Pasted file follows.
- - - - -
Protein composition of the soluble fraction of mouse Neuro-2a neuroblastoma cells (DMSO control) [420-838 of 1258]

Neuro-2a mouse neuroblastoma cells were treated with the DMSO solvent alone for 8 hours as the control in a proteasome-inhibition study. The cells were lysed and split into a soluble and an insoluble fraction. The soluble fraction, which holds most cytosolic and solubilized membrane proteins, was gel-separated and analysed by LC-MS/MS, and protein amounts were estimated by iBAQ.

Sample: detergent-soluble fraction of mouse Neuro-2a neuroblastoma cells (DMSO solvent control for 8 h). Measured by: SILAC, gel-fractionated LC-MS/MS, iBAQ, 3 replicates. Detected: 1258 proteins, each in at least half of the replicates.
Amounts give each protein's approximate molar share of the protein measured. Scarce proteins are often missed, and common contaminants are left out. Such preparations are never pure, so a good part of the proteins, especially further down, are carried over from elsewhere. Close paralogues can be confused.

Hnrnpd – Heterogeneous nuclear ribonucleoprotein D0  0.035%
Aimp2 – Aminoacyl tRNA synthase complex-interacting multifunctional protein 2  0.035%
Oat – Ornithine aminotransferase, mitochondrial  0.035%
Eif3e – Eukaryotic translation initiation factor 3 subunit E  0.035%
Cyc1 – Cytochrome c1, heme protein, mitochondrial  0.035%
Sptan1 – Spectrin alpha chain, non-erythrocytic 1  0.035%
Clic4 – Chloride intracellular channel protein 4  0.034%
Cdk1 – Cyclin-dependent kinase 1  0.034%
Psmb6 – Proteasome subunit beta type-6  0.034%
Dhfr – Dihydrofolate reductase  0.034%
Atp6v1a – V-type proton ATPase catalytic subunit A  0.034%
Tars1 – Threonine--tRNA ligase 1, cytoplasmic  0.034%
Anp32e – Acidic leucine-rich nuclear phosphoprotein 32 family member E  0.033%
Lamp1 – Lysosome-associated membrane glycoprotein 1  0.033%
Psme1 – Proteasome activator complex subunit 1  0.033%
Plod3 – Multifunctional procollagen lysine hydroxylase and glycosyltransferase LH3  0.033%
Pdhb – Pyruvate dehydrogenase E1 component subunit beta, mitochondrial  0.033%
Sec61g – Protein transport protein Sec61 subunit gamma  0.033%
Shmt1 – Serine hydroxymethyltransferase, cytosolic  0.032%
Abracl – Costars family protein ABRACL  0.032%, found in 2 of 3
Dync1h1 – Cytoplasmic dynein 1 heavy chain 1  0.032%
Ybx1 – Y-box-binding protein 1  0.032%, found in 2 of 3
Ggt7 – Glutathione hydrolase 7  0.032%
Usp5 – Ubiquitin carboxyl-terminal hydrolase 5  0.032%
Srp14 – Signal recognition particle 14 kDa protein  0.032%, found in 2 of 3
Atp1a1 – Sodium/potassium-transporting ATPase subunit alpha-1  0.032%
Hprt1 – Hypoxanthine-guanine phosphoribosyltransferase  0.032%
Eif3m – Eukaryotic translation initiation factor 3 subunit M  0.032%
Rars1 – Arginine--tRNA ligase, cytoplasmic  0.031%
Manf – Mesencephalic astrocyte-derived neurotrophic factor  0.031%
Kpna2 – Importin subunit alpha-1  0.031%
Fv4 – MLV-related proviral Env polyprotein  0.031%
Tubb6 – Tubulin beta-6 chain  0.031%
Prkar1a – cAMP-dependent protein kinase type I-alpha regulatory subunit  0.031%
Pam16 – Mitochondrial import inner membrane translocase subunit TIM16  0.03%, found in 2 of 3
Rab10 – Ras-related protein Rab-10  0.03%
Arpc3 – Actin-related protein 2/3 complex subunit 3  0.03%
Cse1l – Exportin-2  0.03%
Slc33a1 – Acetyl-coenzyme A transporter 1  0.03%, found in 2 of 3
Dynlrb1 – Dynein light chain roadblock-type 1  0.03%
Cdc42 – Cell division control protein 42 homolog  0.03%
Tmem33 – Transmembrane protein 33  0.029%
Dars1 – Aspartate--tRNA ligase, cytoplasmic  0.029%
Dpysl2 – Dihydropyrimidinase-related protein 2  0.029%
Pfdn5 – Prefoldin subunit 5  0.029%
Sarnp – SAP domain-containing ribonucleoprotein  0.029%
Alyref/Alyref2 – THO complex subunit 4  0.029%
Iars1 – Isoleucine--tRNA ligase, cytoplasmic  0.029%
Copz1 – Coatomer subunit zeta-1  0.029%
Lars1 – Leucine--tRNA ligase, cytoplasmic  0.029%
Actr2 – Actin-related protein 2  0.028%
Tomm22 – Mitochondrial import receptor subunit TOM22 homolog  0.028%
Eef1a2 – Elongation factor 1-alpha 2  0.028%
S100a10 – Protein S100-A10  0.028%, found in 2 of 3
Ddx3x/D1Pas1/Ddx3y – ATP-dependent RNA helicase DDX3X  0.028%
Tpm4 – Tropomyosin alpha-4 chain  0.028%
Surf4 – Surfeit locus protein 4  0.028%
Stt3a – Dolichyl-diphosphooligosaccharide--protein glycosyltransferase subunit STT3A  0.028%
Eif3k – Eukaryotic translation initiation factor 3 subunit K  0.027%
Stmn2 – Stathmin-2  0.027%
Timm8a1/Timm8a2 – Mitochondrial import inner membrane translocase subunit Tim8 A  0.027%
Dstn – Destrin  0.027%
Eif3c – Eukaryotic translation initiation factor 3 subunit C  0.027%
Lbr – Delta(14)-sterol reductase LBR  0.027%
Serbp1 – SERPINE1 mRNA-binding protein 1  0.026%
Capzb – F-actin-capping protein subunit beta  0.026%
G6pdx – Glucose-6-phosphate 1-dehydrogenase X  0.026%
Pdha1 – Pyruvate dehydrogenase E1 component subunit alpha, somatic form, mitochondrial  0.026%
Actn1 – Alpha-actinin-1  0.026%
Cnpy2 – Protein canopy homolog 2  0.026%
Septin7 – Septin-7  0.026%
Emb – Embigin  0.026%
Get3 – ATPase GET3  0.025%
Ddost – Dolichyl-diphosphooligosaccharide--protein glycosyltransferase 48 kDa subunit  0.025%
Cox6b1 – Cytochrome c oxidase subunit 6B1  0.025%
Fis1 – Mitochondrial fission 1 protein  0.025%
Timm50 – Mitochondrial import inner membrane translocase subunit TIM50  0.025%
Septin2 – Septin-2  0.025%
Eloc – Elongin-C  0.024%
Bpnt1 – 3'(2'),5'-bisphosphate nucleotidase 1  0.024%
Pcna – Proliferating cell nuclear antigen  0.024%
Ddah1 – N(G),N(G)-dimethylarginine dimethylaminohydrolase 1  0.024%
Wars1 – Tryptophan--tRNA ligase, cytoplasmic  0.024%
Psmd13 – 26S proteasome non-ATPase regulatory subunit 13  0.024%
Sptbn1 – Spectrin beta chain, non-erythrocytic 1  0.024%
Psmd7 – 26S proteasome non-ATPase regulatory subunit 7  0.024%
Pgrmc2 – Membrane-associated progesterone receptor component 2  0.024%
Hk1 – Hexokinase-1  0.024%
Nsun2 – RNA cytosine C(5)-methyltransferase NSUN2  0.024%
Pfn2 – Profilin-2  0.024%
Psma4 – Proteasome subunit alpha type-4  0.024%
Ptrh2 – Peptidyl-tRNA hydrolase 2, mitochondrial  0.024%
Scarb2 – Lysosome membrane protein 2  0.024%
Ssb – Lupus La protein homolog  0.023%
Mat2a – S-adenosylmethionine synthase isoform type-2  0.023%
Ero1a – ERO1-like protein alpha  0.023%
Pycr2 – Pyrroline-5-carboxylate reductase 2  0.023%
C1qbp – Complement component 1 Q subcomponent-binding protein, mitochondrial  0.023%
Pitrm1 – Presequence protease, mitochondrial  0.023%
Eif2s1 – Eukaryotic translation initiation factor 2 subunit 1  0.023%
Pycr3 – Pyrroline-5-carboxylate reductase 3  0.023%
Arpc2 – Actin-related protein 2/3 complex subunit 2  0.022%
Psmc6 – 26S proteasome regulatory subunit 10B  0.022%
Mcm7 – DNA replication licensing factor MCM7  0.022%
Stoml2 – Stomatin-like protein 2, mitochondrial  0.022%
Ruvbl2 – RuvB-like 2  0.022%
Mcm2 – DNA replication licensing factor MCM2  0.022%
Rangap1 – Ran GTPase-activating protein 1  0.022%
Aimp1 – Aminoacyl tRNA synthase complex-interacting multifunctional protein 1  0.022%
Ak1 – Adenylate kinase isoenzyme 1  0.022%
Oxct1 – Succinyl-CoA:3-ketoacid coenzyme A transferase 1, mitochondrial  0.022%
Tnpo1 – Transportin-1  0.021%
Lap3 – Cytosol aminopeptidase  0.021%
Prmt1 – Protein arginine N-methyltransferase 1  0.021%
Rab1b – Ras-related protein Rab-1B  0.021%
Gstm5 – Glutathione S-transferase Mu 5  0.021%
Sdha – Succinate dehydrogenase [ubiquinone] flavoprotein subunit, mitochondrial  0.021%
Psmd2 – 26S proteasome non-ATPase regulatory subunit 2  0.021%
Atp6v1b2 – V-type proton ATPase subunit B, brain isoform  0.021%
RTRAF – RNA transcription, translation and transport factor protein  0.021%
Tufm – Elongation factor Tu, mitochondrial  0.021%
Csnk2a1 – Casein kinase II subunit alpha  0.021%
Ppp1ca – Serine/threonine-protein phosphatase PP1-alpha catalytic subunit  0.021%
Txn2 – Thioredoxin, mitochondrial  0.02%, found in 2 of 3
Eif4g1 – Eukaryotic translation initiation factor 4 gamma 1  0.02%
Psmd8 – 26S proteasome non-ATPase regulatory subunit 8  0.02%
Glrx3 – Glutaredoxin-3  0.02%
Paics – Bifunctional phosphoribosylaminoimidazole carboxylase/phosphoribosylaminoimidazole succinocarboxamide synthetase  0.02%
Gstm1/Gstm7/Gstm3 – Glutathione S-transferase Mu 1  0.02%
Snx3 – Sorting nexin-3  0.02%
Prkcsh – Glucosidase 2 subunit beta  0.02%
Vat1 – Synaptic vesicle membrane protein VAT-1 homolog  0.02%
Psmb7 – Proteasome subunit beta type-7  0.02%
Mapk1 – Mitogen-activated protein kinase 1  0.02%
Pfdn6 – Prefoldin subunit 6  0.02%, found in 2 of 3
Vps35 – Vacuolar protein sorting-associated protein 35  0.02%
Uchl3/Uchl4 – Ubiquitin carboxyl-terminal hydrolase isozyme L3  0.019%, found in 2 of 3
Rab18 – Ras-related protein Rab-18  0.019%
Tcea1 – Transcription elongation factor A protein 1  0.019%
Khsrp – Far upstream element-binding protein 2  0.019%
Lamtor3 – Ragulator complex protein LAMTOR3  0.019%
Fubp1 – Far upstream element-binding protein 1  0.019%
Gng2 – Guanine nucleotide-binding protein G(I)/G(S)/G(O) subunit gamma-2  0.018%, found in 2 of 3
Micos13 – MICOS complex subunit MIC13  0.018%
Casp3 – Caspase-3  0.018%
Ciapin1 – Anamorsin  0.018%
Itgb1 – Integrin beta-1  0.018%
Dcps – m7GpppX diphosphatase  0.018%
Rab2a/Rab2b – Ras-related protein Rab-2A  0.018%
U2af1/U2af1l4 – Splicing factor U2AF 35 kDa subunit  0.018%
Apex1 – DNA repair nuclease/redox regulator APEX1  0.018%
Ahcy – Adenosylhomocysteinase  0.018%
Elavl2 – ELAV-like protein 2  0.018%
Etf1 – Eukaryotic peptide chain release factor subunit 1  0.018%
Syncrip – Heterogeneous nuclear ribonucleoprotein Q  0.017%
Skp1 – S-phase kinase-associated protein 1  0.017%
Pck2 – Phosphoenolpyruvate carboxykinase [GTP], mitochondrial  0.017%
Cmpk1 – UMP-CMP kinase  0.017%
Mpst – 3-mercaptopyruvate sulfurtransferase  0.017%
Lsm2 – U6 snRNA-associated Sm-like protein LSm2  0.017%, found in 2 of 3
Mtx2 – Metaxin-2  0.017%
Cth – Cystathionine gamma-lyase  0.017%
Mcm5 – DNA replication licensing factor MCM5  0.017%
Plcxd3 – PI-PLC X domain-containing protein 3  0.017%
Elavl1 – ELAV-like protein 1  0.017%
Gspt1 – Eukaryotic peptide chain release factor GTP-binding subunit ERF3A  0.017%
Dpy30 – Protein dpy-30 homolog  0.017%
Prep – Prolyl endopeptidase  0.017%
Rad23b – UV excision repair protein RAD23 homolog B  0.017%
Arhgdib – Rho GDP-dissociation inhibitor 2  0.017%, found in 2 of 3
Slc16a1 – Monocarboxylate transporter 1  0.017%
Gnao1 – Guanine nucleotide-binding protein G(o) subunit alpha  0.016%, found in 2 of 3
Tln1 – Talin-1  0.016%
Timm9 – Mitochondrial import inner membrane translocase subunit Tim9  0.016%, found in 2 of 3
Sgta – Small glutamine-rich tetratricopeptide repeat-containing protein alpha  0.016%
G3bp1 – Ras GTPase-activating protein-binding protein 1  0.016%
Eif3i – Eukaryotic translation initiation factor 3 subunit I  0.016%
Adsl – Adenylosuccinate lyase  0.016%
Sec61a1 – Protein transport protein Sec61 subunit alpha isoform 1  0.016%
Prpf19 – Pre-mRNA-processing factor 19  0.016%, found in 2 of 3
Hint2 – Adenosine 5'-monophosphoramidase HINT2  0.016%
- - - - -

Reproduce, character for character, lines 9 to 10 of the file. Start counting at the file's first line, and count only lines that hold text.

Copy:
Cyc1 – Cytochrome c1, heme protein, mitochondrial  0.035%
Sptan1 – Spectrin alpha chain, non-erythrocytic 1  0.035%